Today, the company’s Global Communications Services and FlightLink solutions, when combined with Panasonic’s AirMap application, immediately satisfy ICAO’s Global Aeronautical Distress and Safety System definitions for both normal and abnormal tracking.
Paul Margis, President and Chief Executive Officer for Panasonic Avionics said, “Today, we can seamlessly enable flight tracking on over 1,500 aircraft, and we expect to extend this capability to over 3,500 aircraft over the short term. We believe that this service will ultimately help improve the operational efficiency and safety of commercial air travel.”
To support these satellite-based solutions, Panasonic has deployed extensive ground and aircraft based communications solutions that enable tracking of aircraft in a variety of configurable and tailored update rates that support airline operations and exceed the minimum requirements of the current ICAO guidance. The AirMap application is the airline portal into these operations and provides them a graphical way to monitor, track and receive alerts on their aircraft.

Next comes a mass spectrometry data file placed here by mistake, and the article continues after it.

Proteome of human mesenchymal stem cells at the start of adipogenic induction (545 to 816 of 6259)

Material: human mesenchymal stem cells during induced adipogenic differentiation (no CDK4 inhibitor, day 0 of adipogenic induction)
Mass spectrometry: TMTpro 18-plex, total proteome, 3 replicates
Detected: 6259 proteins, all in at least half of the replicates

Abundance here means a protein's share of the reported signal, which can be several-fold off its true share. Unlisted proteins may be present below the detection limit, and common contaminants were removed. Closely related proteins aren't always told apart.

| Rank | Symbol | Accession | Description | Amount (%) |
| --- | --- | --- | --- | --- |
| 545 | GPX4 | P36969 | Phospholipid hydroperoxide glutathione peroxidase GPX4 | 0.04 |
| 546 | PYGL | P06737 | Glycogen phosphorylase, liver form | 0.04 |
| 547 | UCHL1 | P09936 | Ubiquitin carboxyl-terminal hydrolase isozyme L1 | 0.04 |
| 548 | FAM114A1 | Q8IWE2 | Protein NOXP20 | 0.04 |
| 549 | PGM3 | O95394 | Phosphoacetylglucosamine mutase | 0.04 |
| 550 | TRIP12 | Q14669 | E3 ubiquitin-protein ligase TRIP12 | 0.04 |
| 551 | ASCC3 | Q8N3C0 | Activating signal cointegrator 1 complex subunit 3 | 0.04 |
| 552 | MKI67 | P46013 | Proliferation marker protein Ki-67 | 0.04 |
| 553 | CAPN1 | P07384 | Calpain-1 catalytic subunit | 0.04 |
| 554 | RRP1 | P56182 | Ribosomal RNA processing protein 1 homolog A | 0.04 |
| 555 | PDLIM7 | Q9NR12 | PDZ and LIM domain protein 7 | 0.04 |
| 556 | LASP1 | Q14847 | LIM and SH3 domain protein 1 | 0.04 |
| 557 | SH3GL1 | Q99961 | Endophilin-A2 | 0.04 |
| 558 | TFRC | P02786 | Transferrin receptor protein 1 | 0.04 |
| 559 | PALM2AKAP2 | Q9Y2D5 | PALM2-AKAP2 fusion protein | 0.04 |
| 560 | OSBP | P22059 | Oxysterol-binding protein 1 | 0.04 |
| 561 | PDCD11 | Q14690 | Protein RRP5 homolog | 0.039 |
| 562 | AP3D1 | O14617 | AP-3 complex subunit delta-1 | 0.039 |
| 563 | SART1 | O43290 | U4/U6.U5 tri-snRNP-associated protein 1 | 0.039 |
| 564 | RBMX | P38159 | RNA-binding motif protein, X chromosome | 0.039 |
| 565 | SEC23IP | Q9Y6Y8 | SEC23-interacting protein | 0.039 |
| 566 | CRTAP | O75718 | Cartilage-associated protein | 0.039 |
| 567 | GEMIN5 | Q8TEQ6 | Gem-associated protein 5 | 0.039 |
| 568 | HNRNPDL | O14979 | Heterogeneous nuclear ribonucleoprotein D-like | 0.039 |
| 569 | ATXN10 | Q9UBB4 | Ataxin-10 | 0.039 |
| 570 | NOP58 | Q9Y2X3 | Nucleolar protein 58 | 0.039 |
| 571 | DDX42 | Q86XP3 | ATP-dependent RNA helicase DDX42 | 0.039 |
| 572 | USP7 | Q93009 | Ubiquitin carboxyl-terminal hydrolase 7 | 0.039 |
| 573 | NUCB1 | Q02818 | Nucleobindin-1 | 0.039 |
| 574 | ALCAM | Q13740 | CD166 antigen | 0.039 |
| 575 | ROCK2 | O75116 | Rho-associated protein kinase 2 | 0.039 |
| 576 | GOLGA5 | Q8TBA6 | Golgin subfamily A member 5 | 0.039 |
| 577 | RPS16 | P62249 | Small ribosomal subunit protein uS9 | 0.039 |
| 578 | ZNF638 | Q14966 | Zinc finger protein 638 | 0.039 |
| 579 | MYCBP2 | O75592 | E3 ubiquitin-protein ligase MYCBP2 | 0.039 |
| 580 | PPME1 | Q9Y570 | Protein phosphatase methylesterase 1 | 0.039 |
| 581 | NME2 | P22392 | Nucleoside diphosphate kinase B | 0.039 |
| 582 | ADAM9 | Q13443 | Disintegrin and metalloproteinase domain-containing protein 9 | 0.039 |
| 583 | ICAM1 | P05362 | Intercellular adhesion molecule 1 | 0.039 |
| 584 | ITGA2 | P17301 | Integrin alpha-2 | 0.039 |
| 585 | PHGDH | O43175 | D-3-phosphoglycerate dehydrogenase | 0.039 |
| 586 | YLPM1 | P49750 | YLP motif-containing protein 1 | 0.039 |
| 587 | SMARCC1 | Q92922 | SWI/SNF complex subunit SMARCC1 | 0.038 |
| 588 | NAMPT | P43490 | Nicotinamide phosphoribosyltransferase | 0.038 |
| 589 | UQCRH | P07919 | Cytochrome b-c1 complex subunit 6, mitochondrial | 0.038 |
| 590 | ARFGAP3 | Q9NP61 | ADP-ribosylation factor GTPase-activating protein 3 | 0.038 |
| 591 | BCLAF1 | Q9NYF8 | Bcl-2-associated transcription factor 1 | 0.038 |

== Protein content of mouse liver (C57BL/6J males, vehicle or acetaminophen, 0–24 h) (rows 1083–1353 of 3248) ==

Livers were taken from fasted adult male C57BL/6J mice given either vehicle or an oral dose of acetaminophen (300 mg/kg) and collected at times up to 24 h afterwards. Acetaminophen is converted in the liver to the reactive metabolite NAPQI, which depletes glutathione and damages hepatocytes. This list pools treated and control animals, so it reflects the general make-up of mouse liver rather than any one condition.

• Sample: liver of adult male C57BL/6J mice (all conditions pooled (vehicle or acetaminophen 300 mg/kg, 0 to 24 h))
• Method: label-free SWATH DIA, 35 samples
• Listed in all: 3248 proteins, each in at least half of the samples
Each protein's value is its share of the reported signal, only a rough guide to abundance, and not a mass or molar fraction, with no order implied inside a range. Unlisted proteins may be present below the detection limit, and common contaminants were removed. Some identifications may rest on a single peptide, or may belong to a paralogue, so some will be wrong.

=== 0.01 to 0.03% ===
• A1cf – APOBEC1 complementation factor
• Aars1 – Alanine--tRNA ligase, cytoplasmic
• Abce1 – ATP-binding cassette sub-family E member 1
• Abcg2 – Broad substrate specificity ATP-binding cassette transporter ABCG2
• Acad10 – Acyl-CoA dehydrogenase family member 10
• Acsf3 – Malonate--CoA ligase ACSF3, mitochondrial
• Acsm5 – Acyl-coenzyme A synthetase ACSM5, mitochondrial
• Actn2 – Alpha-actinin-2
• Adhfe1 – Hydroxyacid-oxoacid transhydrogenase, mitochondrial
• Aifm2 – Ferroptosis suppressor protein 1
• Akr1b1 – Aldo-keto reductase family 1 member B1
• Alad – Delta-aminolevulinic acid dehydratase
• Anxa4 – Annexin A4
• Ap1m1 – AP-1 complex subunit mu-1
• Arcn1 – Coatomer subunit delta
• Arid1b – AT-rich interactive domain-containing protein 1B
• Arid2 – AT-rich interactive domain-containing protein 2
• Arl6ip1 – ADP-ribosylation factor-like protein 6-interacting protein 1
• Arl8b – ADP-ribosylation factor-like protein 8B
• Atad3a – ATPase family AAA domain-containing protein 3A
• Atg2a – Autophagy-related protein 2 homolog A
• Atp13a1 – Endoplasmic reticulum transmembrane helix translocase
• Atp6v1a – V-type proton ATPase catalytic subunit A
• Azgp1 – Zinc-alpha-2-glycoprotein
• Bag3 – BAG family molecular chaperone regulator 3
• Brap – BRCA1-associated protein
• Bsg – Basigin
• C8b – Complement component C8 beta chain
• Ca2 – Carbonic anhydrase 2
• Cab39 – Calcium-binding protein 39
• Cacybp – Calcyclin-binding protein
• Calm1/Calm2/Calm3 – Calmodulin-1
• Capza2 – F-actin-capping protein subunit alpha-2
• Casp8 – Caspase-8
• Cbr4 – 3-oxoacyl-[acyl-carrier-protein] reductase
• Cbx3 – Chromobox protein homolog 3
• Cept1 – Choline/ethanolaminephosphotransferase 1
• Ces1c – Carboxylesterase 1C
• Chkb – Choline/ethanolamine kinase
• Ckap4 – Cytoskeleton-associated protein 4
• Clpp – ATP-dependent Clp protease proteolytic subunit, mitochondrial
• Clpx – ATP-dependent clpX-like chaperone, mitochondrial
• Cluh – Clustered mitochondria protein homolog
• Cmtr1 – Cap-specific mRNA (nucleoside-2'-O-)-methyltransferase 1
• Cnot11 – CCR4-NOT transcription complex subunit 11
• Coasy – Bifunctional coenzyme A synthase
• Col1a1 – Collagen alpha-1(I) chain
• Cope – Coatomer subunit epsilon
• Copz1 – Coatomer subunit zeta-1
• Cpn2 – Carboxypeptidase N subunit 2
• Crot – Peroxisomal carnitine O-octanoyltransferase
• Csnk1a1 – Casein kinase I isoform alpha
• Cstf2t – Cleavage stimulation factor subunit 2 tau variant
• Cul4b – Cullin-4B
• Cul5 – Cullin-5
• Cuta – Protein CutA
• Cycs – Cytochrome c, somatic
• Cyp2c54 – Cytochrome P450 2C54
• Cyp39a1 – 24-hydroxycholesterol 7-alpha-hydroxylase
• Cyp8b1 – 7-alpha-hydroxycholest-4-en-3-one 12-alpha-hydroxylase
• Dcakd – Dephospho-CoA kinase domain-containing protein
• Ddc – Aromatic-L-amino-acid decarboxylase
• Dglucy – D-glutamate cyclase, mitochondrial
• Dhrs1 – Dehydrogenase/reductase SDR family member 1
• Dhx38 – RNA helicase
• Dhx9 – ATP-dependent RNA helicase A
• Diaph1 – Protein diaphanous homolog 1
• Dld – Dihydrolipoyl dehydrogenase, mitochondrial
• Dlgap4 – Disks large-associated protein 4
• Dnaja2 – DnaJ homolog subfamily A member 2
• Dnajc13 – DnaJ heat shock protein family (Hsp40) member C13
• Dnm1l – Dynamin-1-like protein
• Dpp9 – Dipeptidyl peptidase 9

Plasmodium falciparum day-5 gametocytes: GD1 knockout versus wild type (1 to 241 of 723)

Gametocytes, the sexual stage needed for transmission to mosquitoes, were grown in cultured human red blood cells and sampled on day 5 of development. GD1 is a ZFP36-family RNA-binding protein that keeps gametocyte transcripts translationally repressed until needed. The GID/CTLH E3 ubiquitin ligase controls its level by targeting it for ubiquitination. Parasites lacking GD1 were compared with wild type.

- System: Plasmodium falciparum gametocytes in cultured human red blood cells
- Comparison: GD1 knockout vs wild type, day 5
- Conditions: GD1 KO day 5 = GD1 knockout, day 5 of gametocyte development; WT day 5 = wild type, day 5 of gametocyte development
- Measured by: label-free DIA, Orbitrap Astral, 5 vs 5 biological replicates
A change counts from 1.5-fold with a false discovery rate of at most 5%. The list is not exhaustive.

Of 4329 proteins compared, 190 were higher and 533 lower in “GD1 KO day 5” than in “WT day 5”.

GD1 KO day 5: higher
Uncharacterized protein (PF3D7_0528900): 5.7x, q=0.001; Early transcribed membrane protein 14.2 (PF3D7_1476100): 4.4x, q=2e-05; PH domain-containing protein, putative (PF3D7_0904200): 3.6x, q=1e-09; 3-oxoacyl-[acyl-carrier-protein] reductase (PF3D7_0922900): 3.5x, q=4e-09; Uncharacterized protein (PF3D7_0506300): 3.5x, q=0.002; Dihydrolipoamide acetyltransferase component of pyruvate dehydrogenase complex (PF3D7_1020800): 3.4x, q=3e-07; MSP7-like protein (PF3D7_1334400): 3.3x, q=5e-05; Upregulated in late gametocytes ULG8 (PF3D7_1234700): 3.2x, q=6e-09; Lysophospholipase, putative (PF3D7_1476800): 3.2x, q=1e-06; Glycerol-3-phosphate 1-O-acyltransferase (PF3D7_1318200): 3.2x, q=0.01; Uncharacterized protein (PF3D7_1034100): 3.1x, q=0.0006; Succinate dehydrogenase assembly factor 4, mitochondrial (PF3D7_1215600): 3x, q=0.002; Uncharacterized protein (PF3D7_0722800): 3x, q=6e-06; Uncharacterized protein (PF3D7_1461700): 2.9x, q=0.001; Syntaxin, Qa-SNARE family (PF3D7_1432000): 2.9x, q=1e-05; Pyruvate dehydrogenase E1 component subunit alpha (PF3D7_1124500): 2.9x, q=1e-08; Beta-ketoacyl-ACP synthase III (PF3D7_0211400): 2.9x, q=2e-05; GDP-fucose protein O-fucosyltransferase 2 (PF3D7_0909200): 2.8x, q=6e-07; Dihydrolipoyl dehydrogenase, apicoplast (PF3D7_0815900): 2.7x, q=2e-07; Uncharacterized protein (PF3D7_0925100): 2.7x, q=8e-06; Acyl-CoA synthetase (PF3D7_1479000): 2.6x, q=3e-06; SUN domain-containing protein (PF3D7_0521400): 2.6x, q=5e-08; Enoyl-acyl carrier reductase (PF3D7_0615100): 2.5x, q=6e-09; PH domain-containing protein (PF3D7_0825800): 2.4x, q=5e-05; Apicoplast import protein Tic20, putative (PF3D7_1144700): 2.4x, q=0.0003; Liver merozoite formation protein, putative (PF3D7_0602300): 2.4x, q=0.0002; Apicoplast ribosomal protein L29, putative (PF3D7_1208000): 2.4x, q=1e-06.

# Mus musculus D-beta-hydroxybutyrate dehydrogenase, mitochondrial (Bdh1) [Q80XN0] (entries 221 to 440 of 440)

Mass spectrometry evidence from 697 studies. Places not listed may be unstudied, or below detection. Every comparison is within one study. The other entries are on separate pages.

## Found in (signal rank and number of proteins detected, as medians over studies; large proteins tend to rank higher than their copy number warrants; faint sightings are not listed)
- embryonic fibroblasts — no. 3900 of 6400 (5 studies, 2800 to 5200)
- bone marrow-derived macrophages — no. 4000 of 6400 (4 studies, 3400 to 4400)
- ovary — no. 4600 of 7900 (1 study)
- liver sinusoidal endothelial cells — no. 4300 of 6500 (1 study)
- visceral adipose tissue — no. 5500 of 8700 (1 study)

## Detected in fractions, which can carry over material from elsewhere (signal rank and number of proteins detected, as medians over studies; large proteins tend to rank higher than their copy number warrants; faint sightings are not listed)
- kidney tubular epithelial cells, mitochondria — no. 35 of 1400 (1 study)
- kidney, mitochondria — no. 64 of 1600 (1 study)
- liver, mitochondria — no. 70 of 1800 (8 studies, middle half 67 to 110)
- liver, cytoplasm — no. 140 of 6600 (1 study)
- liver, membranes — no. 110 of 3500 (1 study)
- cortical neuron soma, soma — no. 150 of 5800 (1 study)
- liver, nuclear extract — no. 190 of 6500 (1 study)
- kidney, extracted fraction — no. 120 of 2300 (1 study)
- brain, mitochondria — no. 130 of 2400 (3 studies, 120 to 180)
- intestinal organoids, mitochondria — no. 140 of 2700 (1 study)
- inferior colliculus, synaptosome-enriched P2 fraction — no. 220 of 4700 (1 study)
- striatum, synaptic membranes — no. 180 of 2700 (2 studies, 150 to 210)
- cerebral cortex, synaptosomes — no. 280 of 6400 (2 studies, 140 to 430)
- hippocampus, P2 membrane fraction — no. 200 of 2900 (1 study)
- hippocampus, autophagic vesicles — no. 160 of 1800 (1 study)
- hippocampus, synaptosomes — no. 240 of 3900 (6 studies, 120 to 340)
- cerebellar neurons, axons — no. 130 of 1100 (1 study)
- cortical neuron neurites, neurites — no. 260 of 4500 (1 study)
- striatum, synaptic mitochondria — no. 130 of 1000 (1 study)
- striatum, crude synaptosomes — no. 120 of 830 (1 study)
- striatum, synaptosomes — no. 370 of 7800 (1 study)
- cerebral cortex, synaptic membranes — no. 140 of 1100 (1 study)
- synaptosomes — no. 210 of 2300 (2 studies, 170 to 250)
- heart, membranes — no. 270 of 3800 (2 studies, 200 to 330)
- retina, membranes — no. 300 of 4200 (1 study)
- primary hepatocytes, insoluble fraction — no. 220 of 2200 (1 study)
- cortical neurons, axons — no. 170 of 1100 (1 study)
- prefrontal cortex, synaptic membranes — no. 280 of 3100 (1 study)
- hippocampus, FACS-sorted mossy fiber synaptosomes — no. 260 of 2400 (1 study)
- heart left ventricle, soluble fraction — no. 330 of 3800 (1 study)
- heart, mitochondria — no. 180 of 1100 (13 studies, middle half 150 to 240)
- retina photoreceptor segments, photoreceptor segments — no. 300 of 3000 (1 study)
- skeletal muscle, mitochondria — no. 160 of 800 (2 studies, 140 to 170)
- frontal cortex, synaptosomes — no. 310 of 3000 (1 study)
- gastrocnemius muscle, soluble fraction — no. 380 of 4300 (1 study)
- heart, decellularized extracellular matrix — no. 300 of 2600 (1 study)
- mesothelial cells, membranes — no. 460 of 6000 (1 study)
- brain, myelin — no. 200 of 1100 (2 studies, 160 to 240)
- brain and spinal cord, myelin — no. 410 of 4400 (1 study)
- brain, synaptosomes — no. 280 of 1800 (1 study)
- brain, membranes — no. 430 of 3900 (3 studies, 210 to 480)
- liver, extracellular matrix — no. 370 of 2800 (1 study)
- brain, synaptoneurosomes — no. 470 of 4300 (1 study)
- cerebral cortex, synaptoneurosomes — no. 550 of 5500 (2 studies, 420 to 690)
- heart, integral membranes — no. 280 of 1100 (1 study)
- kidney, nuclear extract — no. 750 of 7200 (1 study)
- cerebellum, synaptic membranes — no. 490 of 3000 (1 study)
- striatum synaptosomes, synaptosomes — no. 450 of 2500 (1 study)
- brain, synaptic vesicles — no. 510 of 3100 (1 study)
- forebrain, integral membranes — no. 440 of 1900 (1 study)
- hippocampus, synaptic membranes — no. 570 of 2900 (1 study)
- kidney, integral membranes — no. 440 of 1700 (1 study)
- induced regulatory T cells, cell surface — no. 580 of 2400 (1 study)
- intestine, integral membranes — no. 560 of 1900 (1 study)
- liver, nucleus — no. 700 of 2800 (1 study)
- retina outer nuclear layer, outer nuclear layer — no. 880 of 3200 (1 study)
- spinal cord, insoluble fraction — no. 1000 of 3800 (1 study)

Unlike many proposed technologies, Panasonic’s flight tracking is based the company’s Ku-band eXConnect broadband and Iridium satellite communications solutions. This allows airlines to integrate cockpit and crew communications with their flight tracking capabilities. This gives them the opportunity to use voice or text messaging to contact an aircraft based on the situational awareness they receive from Panasonic’s tracking solutions.
Margis added, “Our airline partners have already made a commitment to purchase a satellite communications system for passenger and/or operational usage. With only incremental cost to add the AirMap application, they will have an elegant and cost-effective solution without having to spend even more capital on a separate tracking technology.”
Featured image credited to istock.com/JakeOlimb